After another round of treatments they finally thought they had it under control so they moved her to a regular room. They even told us she was doing so well that she may be able to go home in a couple of days. When I talked to her on the phone she was relieved and hopeful.

Then, that night, or early the next morning, she went into cardiac arrest. It took twenty minutes to resuscitate her. By that time, however, there was no sign of brain activity.

My sister called me at just after 5:00 a.m. the morning of November 11 to inform me that my mother was on life-support and that it didn't look good.

Three hours later my brother called me to tell me that my mom wasn't going to make it.

An hour later I had a flight booked and was heading to the airport. My plane took off from my city to Detroit, MI at just after noon my local time.

By the time I got to my sister's car and we were driving to the hospital she informed me, with tears in her eyes and streaming down her face, that my mom had passed.

How could that be true? How could my mom have passed away? She wasn't supposed to leave us. She was the ONE person who was ALWAYS there for us. How could she be gone? She was only 60! Her birthday was November 18th and we were planning a surprise for her. She couldn't be gone.

But no matter how many times I questioned it the result never changed. My mom was gone.

I walked into the hospital room to say 'good-bye', knowing (with what our belief is) that she was no longer there. And I stared.

I stared and I cried.

And my chest hurt.

My stomach cramped.

I couldn't breathe.

I began to cry to sob - and almost collapsed on the floor.

How were we supposed to live life without a mom?

Well, we had to learn.

We had to take one second at a time. Then one minute, one hour, one day, and one week at a time. We had to give ourselves (and still) moments to grieve and moments to remember with joy.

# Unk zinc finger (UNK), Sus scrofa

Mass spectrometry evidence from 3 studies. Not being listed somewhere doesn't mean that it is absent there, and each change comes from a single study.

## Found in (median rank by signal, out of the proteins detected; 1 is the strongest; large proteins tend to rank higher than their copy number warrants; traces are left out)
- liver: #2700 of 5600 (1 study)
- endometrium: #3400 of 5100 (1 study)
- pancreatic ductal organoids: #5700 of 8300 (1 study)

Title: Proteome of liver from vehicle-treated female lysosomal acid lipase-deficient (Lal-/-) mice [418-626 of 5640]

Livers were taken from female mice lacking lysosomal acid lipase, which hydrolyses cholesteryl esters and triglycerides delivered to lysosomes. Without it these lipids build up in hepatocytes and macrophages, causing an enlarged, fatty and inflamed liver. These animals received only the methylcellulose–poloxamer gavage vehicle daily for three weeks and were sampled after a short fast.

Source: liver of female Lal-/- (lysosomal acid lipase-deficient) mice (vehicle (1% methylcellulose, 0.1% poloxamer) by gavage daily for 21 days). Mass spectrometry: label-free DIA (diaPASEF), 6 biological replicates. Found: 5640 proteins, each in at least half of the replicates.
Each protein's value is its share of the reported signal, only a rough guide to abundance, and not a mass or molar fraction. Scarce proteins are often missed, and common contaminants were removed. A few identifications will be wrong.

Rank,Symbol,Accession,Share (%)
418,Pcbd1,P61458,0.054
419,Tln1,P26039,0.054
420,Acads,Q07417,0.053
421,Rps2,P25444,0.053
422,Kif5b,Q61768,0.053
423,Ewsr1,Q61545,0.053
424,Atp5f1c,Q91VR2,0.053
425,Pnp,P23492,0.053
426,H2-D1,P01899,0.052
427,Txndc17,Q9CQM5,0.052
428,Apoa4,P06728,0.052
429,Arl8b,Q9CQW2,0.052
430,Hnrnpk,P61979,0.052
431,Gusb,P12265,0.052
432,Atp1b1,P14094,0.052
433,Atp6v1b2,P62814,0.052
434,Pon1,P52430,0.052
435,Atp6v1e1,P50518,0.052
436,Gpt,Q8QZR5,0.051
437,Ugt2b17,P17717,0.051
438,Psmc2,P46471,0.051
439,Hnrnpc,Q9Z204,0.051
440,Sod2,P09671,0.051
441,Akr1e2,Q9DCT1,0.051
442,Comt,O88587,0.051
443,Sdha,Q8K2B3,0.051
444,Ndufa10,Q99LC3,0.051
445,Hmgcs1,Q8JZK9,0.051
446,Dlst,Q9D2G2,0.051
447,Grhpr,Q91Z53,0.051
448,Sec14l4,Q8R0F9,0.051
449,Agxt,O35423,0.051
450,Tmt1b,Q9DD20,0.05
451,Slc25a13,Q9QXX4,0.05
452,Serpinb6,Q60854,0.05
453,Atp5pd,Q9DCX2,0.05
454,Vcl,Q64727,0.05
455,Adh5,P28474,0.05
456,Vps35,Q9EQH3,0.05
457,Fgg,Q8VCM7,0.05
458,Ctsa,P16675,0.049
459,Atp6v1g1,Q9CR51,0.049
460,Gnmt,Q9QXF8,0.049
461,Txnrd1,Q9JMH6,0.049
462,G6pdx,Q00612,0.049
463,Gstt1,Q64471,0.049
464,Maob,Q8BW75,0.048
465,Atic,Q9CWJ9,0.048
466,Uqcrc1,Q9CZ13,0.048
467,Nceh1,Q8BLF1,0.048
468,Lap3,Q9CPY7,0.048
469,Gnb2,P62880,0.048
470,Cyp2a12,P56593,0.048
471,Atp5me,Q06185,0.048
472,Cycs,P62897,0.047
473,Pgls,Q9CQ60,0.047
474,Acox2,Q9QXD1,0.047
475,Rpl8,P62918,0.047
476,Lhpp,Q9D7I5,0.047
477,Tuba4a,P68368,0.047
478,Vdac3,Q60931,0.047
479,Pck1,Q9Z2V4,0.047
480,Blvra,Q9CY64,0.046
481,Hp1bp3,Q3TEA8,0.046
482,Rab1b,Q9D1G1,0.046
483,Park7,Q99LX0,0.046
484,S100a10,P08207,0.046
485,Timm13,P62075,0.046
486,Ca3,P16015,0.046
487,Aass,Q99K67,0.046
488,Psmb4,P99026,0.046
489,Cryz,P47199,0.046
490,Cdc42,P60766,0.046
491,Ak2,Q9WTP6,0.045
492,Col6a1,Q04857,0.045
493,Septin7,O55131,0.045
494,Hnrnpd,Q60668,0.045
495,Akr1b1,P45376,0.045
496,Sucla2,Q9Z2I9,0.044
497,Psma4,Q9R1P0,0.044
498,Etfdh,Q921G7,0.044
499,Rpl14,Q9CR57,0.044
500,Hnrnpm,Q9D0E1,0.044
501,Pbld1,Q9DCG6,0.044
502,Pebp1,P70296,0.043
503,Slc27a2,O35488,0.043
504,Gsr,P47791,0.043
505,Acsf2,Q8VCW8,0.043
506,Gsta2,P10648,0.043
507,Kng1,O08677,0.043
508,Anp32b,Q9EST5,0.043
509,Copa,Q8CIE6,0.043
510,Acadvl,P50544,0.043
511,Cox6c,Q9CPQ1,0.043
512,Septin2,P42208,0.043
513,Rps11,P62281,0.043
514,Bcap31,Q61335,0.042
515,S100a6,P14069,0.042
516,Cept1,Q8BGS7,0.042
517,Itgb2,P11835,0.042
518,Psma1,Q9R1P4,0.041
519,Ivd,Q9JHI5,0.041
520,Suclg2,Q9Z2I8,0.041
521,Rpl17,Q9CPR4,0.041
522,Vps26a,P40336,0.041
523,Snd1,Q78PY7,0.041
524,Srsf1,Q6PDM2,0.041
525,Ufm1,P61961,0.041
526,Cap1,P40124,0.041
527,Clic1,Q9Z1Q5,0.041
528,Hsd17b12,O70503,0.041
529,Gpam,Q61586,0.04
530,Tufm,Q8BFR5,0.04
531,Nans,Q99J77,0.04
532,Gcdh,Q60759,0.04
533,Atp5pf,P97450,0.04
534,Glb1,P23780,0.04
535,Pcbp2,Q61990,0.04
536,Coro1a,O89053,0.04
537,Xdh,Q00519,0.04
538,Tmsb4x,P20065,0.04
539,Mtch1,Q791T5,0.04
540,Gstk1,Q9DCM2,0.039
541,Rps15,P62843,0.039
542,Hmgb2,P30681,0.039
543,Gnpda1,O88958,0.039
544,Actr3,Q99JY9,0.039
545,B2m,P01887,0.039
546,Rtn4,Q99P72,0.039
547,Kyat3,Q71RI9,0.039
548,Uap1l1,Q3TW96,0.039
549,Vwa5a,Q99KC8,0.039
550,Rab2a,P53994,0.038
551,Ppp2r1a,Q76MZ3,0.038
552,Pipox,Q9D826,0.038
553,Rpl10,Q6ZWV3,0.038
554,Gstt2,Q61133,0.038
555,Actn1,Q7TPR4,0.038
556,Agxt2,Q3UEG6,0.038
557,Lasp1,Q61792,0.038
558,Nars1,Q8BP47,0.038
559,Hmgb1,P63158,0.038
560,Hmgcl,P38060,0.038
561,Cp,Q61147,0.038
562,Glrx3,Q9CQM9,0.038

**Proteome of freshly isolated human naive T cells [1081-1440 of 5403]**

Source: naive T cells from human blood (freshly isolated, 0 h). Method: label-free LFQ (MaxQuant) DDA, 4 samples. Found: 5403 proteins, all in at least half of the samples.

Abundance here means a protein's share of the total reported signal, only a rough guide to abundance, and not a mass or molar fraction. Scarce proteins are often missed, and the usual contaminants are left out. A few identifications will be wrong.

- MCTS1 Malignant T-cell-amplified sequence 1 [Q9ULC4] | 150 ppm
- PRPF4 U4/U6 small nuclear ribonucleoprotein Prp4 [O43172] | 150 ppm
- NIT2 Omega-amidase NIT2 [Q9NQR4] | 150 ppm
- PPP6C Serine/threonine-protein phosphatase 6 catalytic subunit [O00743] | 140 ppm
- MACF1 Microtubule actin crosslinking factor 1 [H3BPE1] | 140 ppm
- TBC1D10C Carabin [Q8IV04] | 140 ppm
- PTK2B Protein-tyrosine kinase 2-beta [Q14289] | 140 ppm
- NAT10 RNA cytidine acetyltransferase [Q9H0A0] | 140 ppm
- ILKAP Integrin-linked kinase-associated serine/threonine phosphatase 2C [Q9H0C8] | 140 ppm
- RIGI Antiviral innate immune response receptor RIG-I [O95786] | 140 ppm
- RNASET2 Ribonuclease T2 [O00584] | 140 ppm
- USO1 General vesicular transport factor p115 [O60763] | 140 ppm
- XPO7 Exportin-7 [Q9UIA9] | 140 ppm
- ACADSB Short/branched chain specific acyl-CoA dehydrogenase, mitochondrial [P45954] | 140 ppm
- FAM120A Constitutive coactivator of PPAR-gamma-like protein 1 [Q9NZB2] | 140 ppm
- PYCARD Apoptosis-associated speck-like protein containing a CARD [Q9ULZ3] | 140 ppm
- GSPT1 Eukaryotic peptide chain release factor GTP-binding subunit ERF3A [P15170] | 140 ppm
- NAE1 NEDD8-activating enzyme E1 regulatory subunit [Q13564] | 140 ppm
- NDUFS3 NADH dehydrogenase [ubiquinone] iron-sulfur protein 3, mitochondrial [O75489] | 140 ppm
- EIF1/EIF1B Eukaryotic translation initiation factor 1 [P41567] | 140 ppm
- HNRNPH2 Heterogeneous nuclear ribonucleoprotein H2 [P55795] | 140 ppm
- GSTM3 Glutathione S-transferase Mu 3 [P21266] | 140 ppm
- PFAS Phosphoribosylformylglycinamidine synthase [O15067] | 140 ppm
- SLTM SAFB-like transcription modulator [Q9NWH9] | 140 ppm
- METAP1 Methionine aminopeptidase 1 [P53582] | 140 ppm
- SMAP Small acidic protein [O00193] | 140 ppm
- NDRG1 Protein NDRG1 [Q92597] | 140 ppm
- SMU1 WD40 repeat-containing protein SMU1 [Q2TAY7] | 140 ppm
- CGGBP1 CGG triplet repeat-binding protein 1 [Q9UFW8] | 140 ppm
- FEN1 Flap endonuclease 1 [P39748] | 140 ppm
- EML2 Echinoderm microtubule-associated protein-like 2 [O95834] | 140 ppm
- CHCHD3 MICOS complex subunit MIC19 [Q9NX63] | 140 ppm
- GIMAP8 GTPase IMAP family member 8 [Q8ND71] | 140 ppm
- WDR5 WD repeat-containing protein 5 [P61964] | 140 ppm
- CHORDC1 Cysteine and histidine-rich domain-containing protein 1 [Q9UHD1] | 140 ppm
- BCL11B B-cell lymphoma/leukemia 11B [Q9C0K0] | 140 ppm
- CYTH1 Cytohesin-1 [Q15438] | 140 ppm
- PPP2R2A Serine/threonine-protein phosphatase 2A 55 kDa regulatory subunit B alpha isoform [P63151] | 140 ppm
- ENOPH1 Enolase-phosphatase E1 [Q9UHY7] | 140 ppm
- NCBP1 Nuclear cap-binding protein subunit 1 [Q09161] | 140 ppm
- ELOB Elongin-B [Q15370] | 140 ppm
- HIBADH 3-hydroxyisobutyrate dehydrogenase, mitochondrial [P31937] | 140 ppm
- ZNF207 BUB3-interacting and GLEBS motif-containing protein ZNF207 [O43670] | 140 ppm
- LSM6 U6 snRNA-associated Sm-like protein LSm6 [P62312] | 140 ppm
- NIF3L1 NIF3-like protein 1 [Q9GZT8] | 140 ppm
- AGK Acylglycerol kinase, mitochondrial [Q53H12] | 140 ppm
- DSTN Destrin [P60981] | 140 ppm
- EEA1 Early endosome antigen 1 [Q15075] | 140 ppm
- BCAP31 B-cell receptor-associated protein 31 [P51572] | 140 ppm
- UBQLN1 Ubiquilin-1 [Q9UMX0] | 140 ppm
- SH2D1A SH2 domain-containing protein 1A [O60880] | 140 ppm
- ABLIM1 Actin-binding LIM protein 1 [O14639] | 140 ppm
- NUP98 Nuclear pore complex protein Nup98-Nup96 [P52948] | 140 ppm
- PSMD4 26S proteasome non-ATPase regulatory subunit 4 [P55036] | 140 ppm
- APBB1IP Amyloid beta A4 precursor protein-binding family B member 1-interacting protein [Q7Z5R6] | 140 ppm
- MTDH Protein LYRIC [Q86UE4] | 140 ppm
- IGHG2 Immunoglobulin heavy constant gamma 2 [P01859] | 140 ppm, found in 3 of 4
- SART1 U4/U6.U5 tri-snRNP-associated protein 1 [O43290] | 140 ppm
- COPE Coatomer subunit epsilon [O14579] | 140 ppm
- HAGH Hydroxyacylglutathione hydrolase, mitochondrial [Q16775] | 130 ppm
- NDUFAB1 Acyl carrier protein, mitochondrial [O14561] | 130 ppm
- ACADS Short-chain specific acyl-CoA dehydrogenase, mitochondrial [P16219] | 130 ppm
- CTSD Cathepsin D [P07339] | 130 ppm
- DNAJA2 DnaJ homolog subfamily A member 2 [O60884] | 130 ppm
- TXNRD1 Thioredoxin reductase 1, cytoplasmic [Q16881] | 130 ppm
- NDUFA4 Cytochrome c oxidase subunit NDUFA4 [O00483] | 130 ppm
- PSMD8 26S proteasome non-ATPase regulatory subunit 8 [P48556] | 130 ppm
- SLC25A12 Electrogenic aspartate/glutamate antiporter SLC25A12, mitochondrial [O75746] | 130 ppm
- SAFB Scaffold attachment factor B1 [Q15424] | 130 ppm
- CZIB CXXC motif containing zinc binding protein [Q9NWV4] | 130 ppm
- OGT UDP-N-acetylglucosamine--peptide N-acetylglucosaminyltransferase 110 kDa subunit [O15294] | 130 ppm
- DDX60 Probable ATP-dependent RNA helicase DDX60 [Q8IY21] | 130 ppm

We realized that we had to live.

We had to remember everything our mom taught us and we needed to live our lives with those lessons.

And we needed to remember that life is so very short and unpredictable.

I have always taught my boys that each time we speak to someone, and every time we talk to them, we are possibly creating our last memories with them. So we need to make them good memories.

We need to be the friend to people that we would want to have. We need to be kind and generous and loving. We need to be the best version of ourselves that we can be.

And those are things I remember when I think of my mom. And I hope that I can be half the mom, wife, and friend - woman - that she was.

So while we have said 'good-bye' to "stars" this year, I have had to say 'good-bye' to a couple of my heroes.

And a part of me does not want to say good-bye to 2016 because this was the last year I was able to make memories with my heroes. From here on out I am only able to make memories of the memories.

Saturday, December 17, 2016

My Thank You...

When I began the journey of writing Samantha’s story with her “Teacher’ in Blind Sensations, I had no idea the twists and turns my life would take. From exciting highs to emotional lows, my life now is in such a completely different place than it was when I started the Submission series over a year ago.

Along the way, I have had an amazing group of people helping me, guiding me, praising me for any small success, supporting me when I was low and depressed, feeling like I should just quit, encouraging me to keep going. To not give up. I probably do not deserve the tremendous support they have all given me, but I am grateful for them. I would like to take a moment to express my feelings of appreciation and gratitude…

Thank you to my husband, whom without I would not have even published my first book. He pushes me to do my best when I don’t feel like even doing my worst. He believes in me, in what I am capable of, and always has more faith in me than I ever have in myself. He has lifted me up when I was down. He is not only my husband, he is my best friend and lover. I am his biggest fan. I love you, S.

Thank you to my amazing beta readers, Emily Foxx and Tori Dean. You two are incredible! I appreciate you taking the time to read through this last part of Samantha’s story, for guiding me through necessary changes and for giving me the courage I was needing to go forward with publishing it. If it weren’t for you two, this book would be sitting on my computer for months to come. I am honored to have you two as friends… love you.